Kahneman and Krueger seek to revive the nineteenth-century version of utility: actual felt happiness rather than revealed preferences. They note that psychological research has shown two ways of measuring this. Unfortunately, those two measurements conflict with one another. One involves what they call “experienced utility” while the other involves what they call “remembered utility.”
I think it is fair to say that they think experienced utility is a more accurate measure than remembered utility. When people report on their remembered utility, they tend to give more weight to peaks (or troughs) and the end of an experience than they do to all the intermediate moments.
We had an extensive discussion of whether remembered utility or experienced utility is the more accurate measure of well-being. Mikayla and Danny both described strenuous physical work: running a marathon or going to swimming practice. As they described it, these activities are quite unpleasant: the experienced utility of swimming to exhaustion or running a marathon is lousy. But at the end, you call it a good workout and you’ll come back to do it again tomorrow. That suggests that maybe remembered utility is the more relevant measure.
Robert drew a distinction between activities where overcoming or mastering pain is part of the activity and those for which it is entirely incidental. Some people want the challenge of pushing themselves to physical performances or overcoming their writer’s block. But the pains of childbirth seem completely incidental to what you want to accomplish, namely, having a child. In the latter case, the experienced utility measure perhaps comes closer to the truth.
We also talked a bit about adaptation. We have encountered this before when talking about the capabilities approach. Here, there are two competing attempts to account for a baffling phenomenon. The baffling phenomenon is that people’s reported happiness does not seem to vary with major life events. Why? One explanation is that we are on an “aspirational” treadmill: our happiness goes up but we don’t see it that way because we want the next thing and so when we answer questions about our happiness, we report dissatisfaction. Another explanation is that we are on a “hedonic” treadmill in which we get happiness spikes from things like consumer goods that do not last and have to be constantly repeated by acquiring ever more stuff. The authors claim that the measurements of experienced utility suggest that the hedonic treadmill account is more accurate.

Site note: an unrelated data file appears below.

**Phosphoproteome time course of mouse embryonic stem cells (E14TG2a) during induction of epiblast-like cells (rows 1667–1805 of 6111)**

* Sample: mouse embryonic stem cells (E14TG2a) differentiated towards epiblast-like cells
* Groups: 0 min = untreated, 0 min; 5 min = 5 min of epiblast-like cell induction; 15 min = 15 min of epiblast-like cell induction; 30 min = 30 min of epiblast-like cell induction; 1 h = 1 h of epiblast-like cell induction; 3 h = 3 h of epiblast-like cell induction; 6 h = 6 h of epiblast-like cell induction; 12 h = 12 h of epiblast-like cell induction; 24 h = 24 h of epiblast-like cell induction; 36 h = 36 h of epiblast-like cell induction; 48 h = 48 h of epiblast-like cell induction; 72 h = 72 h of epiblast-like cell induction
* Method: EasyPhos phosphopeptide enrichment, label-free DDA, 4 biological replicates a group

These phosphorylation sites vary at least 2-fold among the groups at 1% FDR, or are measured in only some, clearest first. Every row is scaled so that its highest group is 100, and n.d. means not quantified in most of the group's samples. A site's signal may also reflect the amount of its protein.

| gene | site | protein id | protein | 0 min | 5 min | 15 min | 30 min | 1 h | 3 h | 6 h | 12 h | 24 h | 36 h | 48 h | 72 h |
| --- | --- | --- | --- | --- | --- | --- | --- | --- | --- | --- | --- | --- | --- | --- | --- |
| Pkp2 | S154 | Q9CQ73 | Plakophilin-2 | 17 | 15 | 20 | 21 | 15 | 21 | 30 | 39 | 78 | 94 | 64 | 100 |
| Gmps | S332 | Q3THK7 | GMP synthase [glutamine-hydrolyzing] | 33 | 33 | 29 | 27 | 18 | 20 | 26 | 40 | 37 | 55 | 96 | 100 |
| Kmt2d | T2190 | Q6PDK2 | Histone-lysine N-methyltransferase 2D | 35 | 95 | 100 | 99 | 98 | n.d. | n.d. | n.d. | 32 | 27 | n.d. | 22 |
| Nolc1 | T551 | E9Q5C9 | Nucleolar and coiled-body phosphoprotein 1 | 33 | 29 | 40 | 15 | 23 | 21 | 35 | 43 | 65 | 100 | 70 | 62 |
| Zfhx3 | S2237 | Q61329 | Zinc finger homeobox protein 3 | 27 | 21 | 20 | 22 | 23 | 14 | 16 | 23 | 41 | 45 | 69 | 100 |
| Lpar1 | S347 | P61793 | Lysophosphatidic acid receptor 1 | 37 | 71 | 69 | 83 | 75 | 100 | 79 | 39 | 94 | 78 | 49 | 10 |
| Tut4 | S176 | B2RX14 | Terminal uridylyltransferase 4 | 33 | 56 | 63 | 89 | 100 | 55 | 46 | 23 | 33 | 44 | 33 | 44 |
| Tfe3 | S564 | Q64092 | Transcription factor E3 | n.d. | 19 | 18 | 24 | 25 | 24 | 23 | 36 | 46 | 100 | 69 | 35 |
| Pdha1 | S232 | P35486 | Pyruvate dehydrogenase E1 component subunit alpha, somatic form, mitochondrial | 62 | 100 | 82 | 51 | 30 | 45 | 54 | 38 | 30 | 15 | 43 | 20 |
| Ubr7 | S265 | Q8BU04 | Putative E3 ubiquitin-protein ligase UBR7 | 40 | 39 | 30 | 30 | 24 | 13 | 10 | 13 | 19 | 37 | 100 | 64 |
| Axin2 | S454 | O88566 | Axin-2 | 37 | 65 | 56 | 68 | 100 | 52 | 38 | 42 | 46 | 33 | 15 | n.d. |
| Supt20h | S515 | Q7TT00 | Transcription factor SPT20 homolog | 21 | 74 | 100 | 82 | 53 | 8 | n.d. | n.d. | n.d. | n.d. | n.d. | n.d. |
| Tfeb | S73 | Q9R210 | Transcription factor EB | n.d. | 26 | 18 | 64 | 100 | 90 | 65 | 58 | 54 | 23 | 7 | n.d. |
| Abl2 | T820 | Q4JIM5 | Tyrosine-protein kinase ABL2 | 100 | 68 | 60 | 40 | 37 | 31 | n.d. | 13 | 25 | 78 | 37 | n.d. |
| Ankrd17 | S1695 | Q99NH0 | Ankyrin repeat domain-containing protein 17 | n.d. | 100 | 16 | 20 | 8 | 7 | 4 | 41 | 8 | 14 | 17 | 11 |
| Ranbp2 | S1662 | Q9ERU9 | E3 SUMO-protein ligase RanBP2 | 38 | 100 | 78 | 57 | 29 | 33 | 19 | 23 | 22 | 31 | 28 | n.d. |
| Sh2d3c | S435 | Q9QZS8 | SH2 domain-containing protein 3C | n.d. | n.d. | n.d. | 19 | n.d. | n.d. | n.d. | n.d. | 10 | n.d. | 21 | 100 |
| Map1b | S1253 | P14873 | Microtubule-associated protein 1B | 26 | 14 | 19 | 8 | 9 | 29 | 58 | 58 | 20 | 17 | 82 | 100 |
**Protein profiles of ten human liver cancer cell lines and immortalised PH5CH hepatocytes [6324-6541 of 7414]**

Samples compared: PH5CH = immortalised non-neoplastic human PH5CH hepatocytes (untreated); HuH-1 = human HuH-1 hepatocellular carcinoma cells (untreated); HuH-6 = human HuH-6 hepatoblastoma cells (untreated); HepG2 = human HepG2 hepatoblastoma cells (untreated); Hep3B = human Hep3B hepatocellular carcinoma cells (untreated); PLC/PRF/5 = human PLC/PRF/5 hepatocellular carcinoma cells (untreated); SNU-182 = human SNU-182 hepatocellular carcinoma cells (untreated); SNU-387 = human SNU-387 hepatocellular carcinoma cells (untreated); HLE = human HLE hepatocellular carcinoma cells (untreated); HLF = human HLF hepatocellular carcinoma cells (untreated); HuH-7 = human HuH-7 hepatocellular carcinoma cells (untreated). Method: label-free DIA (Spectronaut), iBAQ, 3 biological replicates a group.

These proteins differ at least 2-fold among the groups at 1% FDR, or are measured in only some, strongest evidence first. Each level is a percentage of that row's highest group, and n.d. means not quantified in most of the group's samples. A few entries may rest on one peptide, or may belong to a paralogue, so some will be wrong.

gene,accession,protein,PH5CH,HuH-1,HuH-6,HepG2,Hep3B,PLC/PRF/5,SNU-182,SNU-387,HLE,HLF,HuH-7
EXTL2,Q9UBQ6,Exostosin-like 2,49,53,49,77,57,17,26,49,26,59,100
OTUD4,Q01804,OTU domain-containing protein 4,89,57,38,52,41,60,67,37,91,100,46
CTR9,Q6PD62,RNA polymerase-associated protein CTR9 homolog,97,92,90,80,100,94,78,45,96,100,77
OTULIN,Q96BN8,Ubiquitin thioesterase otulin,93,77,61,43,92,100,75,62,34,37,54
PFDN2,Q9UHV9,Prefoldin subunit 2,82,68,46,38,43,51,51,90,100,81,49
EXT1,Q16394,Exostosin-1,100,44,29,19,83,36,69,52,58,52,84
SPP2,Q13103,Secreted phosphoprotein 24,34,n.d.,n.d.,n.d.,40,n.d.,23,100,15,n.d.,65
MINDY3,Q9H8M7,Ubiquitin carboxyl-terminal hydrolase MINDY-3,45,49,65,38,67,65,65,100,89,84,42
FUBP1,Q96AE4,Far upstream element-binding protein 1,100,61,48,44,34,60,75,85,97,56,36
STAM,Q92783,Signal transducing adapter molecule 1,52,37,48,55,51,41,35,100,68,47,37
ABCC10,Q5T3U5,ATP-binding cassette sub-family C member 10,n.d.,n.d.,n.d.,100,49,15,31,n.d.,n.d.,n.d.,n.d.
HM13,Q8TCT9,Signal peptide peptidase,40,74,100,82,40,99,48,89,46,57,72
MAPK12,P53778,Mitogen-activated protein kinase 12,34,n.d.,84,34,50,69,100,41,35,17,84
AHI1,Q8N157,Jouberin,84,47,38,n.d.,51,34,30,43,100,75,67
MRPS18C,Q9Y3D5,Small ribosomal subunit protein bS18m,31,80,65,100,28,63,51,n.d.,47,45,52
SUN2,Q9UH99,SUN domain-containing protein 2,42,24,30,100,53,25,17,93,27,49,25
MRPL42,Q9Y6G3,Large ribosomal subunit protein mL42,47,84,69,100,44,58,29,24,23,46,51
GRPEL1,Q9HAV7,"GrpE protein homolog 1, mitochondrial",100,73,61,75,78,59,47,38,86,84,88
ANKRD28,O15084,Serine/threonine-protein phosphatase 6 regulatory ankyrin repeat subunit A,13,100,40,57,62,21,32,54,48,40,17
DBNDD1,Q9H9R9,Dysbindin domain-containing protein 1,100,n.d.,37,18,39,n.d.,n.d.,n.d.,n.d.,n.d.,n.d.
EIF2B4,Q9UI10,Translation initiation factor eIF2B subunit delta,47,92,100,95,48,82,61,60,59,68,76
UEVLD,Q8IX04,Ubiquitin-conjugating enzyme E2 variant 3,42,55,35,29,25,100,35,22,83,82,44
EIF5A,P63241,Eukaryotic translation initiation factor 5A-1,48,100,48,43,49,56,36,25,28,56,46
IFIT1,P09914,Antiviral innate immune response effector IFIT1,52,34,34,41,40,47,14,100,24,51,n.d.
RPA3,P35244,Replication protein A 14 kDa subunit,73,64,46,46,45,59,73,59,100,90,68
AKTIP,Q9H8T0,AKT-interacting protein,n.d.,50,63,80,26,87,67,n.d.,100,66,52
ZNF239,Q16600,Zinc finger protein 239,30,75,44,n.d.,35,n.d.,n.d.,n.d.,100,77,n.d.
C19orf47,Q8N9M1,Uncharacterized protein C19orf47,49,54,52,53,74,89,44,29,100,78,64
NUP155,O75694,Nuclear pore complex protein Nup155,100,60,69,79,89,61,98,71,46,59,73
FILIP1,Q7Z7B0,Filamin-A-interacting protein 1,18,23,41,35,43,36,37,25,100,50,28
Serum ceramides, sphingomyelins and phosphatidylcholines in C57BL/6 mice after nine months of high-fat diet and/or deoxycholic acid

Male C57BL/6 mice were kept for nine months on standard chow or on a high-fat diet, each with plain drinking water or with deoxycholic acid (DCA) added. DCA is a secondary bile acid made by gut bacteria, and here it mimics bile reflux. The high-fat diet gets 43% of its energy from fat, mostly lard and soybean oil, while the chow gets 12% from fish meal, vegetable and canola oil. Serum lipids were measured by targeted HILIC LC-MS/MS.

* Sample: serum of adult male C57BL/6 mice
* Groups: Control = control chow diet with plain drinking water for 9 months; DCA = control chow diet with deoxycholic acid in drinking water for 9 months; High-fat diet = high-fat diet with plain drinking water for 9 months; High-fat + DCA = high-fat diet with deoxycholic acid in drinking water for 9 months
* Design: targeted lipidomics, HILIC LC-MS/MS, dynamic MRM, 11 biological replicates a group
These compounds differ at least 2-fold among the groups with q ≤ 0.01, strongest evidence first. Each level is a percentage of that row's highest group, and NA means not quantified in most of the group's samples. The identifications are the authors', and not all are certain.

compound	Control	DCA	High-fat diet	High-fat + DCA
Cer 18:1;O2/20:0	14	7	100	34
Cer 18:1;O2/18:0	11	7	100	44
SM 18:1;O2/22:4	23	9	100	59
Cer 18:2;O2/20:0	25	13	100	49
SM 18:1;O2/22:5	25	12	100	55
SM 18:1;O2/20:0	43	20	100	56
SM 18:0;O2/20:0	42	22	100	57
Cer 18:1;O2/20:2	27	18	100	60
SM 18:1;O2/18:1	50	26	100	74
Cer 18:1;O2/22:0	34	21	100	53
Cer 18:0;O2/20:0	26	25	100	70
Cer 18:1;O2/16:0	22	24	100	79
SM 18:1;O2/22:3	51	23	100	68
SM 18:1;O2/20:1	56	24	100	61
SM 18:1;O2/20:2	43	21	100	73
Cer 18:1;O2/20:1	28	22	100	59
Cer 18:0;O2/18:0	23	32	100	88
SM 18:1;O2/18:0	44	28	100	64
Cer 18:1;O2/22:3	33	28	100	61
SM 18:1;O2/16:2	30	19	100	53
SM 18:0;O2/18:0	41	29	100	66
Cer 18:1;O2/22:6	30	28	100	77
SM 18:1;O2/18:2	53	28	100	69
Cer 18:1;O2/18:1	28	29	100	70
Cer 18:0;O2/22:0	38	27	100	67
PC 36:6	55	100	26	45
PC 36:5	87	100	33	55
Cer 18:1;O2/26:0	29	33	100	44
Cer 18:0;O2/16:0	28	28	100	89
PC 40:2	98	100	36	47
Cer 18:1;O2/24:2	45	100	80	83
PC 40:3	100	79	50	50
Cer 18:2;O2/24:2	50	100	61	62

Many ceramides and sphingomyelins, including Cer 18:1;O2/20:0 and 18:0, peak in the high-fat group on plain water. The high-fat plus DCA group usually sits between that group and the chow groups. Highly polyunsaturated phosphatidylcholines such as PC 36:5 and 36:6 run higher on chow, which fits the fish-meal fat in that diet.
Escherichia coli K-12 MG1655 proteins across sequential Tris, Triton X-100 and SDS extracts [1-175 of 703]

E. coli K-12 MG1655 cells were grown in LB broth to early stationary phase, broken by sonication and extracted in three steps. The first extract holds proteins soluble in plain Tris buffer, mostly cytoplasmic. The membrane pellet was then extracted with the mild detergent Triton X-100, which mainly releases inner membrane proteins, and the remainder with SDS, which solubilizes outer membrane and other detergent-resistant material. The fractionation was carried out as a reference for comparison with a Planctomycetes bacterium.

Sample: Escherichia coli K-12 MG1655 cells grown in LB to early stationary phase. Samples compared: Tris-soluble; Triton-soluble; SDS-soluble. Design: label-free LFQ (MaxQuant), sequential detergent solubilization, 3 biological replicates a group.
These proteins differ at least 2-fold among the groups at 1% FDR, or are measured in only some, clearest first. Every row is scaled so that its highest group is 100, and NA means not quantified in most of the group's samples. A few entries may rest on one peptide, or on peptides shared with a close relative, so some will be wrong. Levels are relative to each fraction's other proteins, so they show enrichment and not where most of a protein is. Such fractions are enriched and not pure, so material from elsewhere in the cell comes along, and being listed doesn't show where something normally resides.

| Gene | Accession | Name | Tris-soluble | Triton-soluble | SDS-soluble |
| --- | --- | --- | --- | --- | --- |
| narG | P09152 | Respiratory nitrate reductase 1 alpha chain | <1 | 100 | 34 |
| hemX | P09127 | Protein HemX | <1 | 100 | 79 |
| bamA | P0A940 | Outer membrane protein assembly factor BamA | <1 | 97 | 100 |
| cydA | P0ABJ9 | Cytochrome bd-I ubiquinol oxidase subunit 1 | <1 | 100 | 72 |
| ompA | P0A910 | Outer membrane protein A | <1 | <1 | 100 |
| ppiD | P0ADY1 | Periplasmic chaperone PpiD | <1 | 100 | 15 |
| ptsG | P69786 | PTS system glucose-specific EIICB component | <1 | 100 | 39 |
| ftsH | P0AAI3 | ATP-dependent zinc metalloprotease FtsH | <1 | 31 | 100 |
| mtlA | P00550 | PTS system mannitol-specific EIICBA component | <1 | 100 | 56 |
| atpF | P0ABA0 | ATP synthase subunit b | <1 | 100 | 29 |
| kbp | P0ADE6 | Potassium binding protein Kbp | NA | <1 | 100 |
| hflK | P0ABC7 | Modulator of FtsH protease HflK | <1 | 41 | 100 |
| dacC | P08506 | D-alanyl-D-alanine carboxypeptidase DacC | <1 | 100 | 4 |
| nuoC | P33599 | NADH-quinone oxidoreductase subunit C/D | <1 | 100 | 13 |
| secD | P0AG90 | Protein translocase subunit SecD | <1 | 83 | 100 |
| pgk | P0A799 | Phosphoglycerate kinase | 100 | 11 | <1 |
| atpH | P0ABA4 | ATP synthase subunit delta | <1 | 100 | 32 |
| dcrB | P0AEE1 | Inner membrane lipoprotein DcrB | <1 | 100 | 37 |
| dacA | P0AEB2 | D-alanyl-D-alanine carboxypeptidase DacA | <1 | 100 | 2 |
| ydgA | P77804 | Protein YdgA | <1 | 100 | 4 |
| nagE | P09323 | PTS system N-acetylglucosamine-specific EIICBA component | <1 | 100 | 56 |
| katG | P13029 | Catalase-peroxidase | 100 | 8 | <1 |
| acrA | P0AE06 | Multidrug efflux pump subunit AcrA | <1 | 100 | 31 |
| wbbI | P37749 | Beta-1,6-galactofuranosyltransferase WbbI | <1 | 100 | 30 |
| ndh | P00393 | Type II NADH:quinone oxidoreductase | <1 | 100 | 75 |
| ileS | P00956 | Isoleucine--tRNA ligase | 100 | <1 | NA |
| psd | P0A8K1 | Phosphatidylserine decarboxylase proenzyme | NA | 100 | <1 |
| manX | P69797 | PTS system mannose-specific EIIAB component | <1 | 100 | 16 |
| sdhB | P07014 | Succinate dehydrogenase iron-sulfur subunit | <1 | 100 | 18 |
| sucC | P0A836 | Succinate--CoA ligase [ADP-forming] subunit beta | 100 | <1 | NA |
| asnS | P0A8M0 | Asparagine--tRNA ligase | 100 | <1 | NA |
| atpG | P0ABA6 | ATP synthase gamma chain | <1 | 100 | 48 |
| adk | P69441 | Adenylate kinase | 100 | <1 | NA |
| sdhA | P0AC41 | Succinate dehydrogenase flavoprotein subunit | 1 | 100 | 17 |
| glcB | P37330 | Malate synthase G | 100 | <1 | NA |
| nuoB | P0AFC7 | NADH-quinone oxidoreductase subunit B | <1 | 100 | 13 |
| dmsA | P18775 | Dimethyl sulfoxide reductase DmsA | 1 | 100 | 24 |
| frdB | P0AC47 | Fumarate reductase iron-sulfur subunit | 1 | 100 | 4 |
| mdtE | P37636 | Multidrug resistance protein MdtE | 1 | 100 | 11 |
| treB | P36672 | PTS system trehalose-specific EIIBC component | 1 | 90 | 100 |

I also think that this research shows there are some things that no one adapts to: physical pain (marathons aside), mental illness, and involuntary employment, for example. If that is right, then a society devoted to improving the well-being of its members would de-emphasize consumer goods and devote more resources to helping people to avoid or overcome those three things. So there are real policy implications to this research.
I also think there are significant implications for our lives. Who wouldn’t want to know the sorts of things that make people happy and the sorts of things that only seem to do so? You could spend your life perpetually confused about what would really be good for you.
On that note, there is a very accessible book summarizing the research in this area by Dan Gilbert called Stumbling on Happiness. Check it out from the library, or, if you buy a copy, do what I did and give it away to someone else when you’re done. Having a big collection of books doesn’t bring happiness. (While they do make pretty furniture, books are a pain to move and keep clean.)